Birthday celebrations for the WIM and Christmas coal for Austria
Developed Country Members of the ExComm on the WIM
It seems that there is a birthday in the house today! Young WIM is turning five.
Awww so sweet.
I wonder what special gifts WIM will receive? A bike, a shiny toy car? Or perhaps …. a Fossil?
Today’s fossil award goes to the developed country members on the WIM – the Warsaw International Mechanism for Loss and Damage. As the WIM celebrates its fifth birthday – back in the country of its birth, Poland – it’s worth noting that it has spent those five years failing to appropriately tackle the thorny issue of finance for loss and damage. Why? Well, that would be down to the developed country delegates who have served on the ExComm of the WIM over those years, currently represented by: USA, Poland, EU, Austria, Norway, Australia, UK, Russia, Japan, Germany.
Developed countries have too often stood in the way of meaningfully addressing the mandate from Warsaw in 2013 and the Paris Agreement, to facilitate and “enhance action and support” on a “collaborative and facilitative” basis. Instead they apply an overly strong focus on driving insurance solutions and refuse to take responsibility for their large share in causing the climate crisis and severely harming vulnerable countries.
To close, a special birthday song …
*To the tune of Happy Birthday*
Happy Birthday to you,
We had big faith in you!
But where is the finance?
Now we have to say “Boo”!
It looks have some new bad boys in town!
Now, they aren’t the usual suspects, but that doesn’t mean they are well behaved. So much so, that they may be getting a bit of coal in their stockings this Christmas.
Today’s first place Fossil goes to Austria! The EU Council under the lead of the Austrian presidency wants to subsidize existing and new coal plants for the next 17 years, until 2035! Unfortunately, this is not the kind of leadership we are looking for, Austria.
The so-called “capacity mechanisms” are used as backdoor subsidies for the most uneconomic and polluting power plants. These subsidies add €58 billion to energy bills of EU citizens for funding coal gas and nuclear. Coal power plants receive the vast majority of it, and polluters plan to even build new coal plants in the EU thanks to these subsidies.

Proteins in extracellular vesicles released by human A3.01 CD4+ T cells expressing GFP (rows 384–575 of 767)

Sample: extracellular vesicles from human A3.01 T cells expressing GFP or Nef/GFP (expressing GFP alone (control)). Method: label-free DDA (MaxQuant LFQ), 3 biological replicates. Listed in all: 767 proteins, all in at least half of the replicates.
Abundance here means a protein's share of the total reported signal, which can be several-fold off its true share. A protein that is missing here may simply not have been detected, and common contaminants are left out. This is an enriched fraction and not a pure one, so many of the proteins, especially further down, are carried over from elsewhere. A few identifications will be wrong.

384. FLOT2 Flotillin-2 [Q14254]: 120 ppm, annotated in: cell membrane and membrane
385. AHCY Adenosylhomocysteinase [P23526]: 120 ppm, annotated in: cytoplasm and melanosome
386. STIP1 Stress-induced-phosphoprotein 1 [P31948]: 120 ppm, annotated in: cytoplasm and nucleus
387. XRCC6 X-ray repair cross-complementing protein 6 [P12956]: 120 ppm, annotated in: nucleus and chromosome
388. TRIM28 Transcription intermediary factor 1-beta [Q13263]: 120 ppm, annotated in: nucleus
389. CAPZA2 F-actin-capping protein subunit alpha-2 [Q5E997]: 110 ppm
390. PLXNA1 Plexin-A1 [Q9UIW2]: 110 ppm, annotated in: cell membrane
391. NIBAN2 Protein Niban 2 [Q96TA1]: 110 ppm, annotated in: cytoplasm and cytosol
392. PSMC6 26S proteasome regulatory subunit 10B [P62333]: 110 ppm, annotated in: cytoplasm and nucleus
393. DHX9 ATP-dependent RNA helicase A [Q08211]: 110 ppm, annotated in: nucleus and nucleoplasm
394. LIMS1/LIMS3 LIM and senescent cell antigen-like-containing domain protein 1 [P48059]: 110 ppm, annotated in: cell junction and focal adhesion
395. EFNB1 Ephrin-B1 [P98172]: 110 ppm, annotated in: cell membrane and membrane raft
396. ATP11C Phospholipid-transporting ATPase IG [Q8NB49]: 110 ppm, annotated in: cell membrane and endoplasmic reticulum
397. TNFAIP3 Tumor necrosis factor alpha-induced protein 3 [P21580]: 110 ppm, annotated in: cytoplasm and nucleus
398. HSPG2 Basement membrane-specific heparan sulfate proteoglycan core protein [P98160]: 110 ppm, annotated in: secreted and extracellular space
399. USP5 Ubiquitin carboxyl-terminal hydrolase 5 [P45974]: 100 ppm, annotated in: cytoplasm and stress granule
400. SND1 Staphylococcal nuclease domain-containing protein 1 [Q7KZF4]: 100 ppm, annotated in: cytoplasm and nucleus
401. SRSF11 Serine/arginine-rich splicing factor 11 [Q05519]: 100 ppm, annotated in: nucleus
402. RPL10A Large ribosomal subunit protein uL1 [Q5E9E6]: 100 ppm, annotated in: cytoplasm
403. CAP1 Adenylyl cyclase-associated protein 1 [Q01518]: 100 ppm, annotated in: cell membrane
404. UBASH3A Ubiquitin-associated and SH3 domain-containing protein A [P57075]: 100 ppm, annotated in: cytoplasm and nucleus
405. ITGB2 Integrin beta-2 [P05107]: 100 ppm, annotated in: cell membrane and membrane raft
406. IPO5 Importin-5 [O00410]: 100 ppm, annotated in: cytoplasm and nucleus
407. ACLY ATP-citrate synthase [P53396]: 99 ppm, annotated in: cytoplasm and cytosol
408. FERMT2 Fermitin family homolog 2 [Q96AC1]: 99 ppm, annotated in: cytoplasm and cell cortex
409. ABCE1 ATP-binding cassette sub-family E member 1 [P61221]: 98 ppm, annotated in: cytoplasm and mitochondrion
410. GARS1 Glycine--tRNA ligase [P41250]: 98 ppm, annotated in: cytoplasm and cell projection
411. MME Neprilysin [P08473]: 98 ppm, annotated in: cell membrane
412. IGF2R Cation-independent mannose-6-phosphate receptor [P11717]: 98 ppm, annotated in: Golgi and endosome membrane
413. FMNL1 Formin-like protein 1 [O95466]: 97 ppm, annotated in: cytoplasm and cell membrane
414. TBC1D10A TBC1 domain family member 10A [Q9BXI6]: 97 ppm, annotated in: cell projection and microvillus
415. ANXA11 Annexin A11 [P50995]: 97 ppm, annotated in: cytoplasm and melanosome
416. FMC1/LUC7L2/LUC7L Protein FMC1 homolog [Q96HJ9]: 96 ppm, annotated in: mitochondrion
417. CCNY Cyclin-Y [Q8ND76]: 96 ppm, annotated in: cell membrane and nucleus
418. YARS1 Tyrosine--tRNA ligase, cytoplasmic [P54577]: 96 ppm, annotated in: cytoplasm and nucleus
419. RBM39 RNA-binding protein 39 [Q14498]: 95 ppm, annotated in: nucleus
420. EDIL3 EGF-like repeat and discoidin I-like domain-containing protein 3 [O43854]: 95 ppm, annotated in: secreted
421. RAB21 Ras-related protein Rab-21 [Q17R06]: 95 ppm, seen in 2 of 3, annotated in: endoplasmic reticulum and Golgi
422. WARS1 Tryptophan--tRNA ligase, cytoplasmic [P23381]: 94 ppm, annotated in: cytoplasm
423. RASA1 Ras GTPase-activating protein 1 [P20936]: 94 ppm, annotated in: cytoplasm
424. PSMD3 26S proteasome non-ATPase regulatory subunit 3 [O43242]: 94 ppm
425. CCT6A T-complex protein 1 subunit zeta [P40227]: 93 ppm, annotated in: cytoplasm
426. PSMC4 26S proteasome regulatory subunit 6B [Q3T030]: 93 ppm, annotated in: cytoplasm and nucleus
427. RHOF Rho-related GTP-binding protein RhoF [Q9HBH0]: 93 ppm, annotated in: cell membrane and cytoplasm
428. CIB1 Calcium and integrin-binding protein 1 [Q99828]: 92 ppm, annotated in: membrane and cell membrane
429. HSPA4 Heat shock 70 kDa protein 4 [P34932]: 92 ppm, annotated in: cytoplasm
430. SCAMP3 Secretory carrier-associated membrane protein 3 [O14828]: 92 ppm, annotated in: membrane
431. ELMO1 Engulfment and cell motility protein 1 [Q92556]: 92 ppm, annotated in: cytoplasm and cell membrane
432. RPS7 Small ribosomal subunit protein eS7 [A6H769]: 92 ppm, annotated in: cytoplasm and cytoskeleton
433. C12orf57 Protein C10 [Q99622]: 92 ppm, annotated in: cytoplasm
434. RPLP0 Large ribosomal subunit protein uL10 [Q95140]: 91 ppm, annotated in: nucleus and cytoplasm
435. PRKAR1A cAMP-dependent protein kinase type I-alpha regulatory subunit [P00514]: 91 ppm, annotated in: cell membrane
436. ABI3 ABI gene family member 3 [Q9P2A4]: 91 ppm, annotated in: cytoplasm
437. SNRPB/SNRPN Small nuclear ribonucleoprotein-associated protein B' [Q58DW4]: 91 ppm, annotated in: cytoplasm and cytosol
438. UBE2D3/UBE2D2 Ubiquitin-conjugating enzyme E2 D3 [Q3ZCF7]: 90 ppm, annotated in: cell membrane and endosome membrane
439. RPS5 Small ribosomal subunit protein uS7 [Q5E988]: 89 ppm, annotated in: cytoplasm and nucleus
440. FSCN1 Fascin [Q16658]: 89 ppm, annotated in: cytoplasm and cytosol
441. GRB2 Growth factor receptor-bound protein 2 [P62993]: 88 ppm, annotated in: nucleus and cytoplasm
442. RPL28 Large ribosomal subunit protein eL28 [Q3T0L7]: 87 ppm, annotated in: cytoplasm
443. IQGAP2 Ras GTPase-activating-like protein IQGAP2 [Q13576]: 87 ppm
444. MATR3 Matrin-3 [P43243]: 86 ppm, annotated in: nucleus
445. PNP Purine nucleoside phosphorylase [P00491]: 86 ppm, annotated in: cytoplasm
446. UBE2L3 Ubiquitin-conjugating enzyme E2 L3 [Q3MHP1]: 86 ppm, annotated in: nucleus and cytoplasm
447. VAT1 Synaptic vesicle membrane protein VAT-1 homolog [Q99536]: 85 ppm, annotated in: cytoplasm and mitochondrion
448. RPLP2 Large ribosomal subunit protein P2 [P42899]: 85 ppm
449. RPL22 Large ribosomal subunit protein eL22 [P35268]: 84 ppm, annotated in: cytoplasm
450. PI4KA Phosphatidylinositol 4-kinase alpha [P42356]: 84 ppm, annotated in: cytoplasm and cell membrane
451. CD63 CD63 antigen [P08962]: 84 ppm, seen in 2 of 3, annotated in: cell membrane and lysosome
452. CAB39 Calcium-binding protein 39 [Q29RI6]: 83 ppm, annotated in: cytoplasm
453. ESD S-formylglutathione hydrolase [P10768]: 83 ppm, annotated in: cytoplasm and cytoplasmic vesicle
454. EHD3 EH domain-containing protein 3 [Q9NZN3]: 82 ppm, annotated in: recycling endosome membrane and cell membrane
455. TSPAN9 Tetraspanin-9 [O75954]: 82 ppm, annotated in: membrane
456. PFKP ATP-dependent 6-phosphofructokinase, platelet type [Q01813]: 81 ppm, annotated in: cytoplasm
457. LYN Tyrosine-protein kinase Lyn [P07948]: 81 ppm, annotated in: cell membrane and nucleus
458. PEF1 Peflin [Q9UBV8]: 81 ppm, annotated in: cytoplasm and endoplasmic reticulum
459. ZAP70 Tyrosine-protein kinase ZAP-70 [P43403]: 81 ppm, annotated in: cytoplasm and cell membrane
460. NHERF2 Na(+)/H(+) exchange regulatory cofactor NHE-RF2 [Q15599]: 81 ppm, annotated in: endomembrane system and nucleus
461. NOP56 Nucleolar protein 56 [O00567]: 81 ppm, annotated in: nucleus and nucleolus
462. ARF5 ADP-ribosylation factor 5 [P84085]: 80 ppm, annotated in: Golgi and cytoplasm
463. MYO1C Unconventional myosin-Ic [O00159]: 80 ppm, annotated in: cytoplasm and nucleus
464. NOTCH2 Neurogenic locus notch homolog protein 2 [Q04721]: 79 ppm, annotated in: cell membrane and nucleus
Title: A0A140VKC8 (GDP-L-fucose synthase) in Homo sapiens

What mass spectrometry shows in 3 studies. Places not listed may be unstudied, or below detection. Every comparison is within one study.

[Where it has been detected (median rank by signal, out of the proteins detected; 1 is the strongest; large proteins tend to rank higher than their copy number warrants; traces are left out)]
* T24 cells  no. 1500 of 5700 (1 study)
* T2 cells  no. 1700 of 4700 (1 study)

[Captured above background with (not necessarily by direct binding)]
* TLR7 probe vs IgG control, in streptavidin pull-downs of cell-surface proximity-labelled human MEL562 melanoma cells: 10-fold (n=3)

Austria leads the EU Member States in these negotiations, which could end these subsidies to coal, but has chosen to please coal laggards like Poland or Greece/Bulgaria rather than to listen to the progressive Member States and put an end to subsidies for coal.
Those still waiting for a happy ending, sorry. Austria, in its special role at this COP, has been largely silent and has failed to provide crucial signals on climate finance and regain the trust of developing countries. To top it all off, Vice-Chancellor Strache has poured ridicule on the Presidency by denying anthropogenic climate change. What is perhaps even worse, is the fact that the rest of the government has been silent on this issue, despite these comments coming during the crucial climate summit in Katowice.
All in all, this has damaged the credibility of EU Member States at this COP and sabotaged the ability to show real leadership and take the necessary domestic action of quitting coal and cleaning up our cars as elemental steps towards 1.5 degrees.
About CAN: The Climate Action Network (CAN) is a worldwide network of over 1300 Non-Governmental Organizations (NGOs) in more than 120 working to promote government and individual action to limit human induced climate change to ecologically sustainable levels. www.climatenetwork.org
About Fossil: The Fossil of the Day awards were first presented at the climate talks in 1999, in Bonn, initiated by the German NGO Forum. During United Nations climate change negotiations (www.unfccc.int), members of the Climate Action Network (CAN), vote for countries judged to have done their 'best' to block progress in the negotiations or in the implementation of the Paris Agreement.
Fossil of the Day – COP 24 – 10 December